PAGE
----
By Abdul Kerimkhanov
Many Armenian experts recognized the failure of Armenian Prime Minister Nikol Pashinyan in a polemic with the President Ilham Aliyev at the CIS summit in Ashgabat on October 11, 2019. Some of them even pointed out the much greater validity and consistency of the statement made by President Aliyev at the meeting of the Valdai Discussion Club vs Pashinyan’s populist speech in Khankendi, an Azerbaijani region occupied by Armenia in 1991.
As a result, Pashinyan’s rating began to fall dramatically. It is worth noting a number of other circumstances that influenced its ongoing decline.
For instance, according to the current Armenian law, those who evade military service in order to be exempted from criminal liability must pay 200,000 drams ($420) per missed conscription. This now applies to both draft deviators who missed all conscriptions before the age of 27 (the total amount of the fine is 3.6 million drams or $7,560), and those who received a postponement and then missed several conscripts.
Earlier, the cost of a missed draft in the army was 100,000 drams ($210) and was doubled in November 2017. The then opposition led by Pashinyan sharply criticized this decision of the previous Armenian authorities and proposed even to abolish the fine “so as not to create an artificial obstacle for compatriots on the way of their return to their homeland”.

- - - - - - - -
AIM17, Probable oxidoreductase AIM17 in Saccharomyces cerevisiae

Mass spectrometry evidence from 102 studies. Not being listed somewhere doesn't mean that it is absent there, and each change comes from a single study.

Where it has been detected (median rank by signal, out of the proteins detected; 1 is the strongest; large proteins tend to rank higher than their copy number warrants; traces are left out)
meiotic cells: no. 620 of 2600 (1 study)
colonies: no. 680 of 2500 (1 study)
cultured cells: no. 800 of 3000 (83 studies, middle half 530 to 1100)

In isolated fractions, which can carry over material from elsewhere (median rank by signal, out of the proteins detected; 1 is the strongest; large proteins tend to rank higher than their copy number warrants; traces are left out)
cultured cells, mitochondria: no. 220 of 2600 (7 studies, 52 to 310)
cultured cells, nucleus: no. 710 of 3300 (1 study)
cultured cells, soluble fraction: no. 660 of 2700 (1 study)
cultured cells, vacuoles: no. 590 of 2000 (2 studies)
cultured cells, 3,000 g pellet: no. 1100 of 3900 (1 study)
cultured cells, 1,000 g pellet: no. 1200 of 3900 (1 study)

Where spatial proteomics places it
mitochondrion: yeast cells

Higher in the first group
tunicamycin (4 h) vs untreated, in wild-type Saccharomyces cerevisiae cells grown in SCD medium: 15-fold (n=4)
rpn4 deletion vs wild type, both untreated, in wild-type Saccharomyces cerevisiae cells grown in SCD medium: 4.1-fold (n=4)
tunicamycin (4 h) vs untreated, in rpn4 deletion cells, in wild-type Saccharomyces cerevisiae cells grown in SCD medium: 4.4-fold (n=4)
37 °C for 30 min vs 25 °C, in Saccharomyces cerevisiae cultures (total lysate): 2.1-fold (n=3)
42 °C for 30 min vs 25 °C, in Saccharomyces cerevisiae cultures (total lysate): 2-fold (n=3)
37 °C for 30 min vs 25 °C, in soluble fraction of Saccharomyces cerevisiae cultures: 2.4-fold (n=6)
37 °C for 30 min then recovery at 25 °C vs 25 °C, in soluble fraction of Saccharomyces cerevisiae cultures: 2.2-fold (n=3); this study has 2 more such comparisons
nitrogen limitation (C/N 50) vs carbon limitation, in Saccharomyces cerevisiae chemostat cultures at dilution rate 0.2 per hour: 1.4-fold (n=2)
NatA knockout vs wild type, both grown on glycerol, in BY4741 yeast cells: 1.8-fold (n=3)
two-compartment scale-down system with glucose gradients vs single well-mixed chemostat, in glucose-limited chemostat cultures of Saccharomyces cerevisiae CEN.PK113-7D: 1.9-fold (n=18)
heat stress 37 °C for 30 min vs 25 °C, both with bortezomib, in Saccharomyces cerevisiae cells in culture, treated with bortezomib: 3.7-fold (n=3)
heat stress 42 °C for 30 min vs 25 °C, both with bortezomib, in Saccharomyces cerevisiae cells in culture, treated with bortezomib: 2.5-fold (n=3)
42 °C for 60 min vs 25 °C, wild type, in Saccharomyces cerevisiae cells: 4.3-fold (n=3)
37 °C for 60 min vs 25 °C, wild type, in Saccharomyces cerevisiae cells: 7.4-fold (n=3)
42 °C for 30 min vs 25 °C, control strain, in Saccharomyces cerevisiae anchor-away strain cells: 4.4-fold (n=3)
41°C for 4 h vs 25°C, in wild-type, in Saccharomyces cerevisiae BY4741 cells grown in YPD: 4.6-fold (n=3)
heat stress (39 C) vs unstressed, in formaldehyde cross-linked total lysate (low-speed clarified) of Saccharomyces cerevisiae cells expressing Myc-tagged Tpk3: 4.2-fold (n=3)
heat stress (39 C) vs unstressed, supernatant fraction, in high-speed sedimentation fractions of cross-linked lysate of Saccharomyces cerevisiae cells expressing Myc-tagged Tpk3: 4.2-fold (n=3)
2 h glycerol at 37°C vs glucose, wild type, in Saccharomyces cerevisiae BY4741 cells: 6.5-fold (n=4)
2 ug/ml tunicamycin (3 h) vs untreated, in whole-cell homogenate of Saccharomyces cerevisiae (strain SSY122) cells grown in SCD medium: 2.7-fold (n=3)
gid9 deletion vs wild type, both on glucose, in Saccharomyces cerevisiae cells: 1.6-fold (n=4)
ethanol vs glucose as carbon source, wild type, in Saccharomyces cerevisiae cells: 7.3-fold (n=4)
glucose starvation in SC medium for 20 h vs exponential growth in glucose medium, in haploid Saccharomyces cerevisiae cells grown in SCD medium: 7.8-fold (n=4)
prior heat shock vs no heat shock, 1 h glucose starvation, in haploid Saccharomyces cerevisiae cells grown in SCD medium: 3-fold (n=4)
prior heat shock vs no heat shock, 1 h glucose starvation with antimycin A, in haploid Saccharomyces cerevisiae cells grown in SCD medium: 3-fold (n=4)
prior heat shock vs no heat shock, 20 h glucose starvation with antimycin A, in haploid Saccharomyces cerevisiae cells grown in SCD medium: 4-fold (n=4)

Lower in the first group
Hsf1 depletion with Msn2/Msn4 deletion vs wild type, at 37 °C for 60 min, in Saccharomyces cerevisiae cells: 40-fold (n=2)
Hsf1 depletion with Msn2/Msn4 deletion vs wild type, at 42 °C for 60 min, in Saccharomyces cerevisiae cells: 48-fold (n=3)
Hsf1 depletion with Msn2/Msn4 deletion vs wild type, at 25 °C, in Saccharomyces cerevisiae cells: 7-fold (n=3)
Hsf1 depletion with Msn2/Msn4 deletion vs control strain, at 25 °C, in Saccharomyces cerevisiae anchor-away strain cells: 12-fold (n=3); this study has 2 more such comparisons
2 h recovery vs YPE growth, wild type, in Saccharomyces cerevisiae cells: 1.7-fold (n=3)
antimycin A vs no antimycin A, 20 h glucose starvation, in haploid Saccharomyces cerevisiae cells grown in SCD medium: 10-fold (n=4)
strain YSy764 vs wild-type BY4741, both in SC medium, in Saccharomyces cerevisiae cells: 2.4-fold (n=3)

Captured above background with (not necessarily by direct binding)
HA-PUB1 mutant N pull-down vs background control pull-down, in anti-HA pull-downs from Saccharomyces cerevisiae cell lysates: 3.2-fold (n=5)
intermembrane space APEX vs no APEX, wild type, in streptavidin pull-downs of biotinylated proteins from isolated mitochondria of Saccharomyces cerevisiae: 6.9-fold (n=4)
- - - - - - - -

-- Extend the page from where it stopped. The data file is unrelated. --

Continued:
It is clear that such a big difference in views on the same problem demonstrates the mendacity and populist nature of Pashinyan’s rule, which negatively affects his rating.
It is not surprising that only 150-200 young Armenians living abroad responded to the request of the post-revolutionary Armenian leadership, made in July 2018. Pashinyan urged people, evading the army, to return to Armenia and pay military duty to their homeland.
MPs from the ruling Armenian party propose to “compensate” for the lack of returnees by significantly increasing the fine both for those who did not serve in the army and those who want to return to their homeland.
Why are young Armenians unwilling to return back? Because while living abroad, they understand the essence of all the problems of Armenia, and that in turn puts an end to their return. So, young Armenians have no desire to return to the country with absent prospects.
On the other hand, these people already feel the beginning of the end of Pashinyan’s political career. This is natural, because Pashinyan did nothing to improve the living standards of Armenian citizens. Instead of overcoming corruption in the Armenian army, which is experiencing enormous problems with the replenishment of personnel, as well as with the provision of modern types of weapons and everything necessary for normal service, he simply headed corruption schemes in the military sphere.
Thus, the cost of 200,000 drams for a missed conscript seems to be not the ceiling.
Abdul Kerimkhanov is AzerNews’ staff journalist, follow him on Twitter: @AbdulKerim94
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